We overheard that one team had been there for a few hours trying to find just one control and take a time penalty, various of the team members had headed out at different times and been unable to find any of the controls, even with hints from the marshal. I wonder how this team even got this far into the race if they could not find these controls. However we were ready to head off so got on the bikes and went off to finish the bike leg.
Our route for this was based on getting up to the bitumen road quickly and then collecting the remaining controls from near the big bitumen or hard pack road. This worked well and we eventually were on the road we had come in on toward the hike a bike earlier and headed for the highway crossing, rail way line and our kayaks.
Leg 3: Kayak ~ 6 KMOur support crew had picked up the Natureline double so Bruce and I could paddle my Mirage and Brendan and Craig would paddle the yellow Mirage Brendan's team had hired. This meant we were likely to be more even speed wise then on any previous paddle leg which was something to look forward to. As soon as I got back to my Mirage I saw a huge scratch/chunk taken out of the nose, while the boat was sitting here for a day or so someone had dropped a bike or stepped on the nose and took out a little chunk and left a big scratch. Most annoying, however boats are here to be used so I will have to live with it.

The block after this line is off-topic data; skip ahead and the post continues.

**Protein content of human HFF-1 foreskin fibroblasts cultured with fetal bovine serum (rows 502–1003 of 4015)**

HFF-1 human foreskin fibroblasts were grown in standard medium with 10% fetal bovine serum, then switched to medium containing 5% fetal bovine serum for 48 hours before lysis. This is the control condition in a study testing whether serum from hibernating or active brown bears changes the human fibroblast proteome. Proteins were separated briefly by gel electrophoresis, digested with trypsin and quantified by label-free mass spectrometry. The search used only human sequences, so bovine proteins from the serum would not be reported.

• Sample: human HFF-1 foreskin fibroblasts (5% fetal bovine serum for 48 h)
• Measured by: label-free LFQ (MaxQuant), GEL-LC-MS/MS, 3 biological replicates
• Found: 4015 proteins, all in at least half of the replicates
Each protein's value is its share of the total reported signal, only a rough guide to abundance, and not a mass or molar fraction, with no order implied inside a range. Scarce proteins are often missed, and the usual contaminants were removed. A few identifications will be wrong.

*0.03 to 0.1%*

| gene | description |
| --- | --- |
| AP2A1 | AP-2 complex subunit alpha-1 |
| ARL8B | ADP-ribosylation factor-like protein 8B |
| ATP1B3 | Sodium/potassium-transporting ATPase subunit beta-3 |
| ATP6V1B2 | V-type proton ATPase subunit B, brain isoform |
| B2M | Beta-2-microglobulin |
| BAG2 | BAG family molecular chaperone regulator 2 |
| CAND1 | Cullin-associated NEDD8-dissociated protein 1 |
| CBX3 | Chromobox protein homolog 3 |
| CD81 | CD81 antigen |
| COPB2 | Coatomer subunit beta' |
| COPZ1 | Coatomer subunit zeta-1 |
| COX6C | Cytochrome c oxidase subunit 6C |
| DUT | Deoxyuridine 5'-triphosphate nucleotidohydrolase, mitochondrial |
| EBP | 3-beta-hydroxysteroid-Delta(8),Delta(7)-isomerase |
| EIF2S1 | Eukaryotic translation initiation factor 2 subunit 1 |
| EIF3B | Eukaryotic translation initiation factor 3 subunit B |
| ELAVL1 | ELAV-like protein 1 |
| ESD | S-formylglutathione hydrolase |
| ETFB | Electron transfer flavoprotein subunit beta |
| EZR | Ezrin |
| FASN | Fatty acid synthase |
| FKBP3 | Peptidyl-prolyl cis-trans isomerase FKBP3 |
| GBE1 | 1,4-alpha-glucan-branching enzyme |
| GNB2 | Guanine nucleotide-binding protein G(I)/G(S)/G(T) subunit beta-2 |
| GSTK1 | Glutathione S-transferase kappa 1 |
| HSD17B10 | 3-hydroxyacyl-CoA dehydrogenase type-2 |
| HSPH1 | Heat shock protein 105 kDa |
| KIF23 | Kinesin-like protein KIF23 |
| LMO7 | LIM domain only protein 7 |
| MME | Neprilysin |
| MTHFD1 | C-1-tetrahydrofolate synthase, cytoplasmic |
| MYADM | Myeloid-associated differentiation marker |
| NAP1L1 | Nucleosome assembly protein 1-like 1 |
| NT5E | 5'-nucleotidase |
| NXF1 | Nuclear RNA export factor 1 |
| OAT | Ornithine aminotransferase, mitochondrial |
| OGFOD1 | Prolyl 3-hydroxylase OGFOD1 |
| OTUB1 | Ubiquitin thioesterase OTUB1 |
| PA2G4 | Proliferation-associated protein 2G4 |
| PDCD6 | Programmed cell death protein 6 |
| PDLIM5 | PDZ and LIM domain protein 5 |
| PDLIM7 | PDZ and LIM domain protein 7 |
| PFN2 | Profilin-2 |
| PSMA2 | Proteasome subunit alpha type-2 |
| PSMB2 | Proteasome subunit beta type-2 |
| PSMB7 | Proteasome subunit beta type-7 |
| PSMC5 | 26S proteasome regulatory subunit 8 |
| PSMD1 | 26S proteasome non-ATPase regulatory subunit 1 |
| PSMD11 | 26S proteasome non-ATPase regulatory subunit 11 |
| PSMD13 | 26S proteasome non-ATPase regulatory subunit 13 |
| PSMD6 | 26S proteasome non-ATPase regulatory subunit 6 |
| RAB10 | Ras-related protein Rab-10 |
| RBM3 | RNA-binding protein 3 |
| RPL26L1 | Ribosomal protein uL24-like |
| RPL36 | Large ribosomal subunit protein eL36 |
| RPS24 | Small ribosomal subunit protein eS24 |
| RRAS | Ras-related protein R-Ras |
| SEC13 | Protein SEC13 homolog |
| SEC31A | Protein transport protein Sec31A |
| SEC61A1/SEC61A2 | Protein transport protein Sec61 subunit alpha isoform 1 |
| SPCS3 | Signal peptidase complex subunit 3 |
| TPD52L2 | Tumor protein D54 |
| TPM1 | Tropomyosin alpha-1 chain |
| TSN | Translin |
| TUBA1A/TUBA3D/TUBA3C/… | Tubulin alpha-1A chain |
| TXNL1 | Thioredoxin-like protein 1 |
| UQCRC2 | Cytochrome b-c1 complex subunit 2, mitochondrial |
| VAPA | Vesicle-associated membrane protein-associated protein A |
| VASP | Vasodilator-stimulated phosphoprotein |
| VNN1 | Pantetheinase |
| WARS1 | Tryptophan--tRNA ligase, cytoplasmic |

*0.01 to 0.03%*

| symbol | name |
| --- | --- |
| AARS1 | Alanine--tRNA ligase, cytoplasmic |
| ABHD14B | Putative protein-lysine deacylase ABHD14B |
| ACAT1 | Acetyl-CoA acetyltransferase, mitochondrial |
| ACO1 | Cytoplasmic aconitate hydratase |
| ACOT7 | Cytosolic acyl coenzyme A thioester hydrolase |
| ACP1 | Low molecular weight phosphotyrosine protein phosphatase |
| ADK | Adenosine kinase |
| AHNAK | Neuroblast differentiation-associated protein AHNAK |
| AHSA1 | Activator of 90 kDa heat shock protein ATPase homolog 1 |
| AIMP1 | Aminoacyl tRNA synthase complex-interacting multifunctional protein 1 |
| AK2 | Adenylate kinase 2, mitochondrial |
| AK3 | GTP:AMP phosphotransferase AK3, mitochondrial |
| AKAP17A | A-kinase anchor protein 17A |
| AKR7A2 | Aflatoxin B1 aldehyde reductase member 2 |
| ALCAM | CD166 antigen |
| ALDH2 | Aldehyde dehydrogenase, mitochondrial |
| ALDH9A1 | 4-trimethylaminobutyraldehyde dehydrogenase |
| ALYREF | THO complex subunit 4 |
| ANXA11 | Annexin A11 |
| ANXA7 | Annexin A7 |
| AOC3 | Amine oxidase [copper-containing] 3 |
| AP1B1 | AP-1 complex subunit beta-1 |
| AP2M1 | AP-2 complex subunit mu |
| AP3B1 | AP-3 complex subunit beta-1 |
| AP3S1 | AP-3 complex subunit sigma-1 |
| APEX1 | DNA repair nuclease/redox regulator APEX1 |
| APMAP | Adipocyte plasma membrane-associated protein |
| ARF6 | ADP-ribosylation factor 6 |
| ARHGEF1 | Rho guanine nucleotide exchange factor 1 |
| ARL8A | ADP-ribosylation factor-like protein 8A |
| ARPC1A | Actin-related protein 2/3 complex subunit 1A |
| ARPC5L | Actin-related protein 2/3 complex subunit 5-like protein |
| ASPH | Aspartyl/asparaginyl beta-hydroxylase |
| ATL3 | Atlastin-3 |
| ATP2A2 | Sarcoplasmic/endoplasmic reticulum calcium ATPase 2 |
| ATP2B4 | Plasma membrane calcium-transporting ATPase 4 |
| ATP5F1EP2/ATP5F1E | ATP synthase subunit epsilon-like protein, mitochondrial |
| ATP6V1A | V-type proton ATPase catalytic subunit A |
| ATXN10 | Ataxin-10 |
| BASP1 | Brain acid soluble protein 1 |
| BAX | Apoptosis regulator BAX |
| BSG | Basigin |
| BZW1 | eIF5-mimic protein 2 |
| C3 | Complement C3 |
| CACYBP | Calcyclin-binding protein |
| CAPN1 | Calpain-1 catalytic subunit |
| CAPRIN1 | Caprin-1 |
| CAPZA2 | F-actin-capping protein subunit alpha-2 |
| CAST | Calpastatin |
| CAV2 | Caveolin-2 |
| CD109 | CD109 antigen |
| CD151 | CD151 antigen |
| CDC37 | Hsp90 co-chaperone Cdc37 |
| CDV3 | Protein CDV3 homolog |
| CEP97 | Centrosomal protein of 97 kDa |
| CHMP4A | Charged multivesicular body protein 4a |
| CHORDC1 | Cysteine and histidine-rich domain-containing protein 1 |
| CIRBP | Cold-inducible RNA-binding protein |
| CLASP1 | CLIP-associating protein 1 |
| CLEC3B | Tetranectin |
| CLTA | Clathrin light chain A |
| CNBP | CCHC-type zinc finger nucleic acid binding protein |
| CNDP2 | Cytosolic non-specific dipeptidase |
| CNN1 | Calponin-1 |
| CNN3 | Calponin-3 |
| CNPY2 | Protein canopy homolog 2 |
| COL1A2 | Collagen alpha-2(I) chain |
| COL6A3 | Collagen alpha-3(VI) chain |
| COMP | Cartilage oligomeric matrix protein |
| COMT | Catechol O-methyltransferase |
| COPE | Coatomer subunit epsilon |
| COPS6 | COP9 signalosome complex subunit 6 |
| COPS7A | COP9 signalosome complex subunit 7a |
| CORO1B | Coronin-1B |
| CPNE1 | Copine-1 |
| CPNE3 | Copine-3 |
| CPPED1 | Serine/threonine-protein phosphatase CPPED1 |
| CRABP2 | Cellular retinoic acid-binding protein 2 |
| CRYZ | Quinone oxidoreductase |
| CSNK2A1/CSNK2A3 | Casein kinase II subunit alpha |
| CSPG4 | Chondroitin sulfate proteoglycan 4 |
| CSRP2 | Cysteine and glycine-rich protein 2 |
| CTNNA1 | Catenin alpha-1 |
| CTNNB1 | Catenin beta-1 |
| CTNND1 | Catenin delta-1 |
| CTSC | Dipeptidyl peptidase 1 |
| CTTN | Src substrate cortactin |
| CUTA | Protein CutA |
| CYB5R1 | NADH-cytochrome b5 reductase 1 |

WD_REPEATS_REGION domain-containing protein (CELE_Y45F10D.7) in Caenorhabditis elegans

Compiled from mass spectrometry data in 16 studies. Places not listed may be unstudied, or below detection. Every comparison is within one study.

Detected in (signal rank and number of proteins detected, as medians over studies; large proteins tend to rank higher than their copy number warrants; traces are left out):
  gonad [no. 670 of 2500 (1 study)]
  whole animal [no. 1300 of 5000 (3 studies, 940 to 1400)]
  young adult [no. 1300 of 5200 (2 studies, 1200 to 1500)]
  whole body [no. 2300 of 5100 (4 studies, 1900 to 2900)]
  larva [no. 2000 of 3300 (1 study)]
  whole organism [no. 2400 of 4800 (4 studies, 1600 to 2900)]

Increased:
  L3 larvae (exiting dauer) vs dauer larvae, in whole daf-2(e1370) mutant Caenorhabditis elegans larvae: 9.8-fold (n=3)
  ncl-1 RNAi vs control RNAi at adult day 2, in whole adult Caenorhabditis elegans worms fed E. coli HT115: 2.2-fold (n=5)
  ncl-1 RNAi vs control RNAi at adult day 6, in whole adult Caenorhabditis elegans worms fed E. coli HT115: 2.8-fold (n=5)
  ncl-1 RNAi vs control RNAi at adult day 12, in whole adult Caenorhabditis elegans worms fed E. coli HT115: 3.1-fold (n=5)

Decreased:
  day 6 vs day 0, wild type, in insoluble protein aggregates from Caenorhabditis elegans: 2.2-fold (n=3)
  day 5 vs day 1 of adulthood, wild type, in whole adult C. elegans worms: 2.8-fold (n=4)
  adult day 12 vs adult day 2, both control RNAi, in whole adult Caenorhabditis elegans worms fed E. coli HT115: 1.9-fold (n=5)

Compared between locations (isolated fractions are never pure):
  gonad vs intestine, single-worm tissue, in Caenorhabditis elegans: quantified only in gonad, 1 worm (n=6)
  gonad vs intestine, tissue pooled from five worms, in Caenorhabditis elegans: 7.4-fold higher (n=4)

Bruce and I got into the water and ready to go about 10 minutes faster than Craig and Brendan, so while we waited we lay back a bit and admired the stars above the river. Finally Craig and Brendan were on the water and paddling so we headed off in the dark to chase down a half team we had seen hop in the water while we waited. They were easy to catch (even with 10 minutes or so head start) and we passed them just after we tagged the control behind the island. After this I made a few mistakes not staying in the deep channel enough so we were grounded once or twice on shallow water over sand bars while Craig and Brendan paddled past in the channel. With a bit of crab walking on one occasion we finished the leg, picked up the boats, carried them to the grass in the holiday park and wandered over to finish leg 3 at the race admin tent.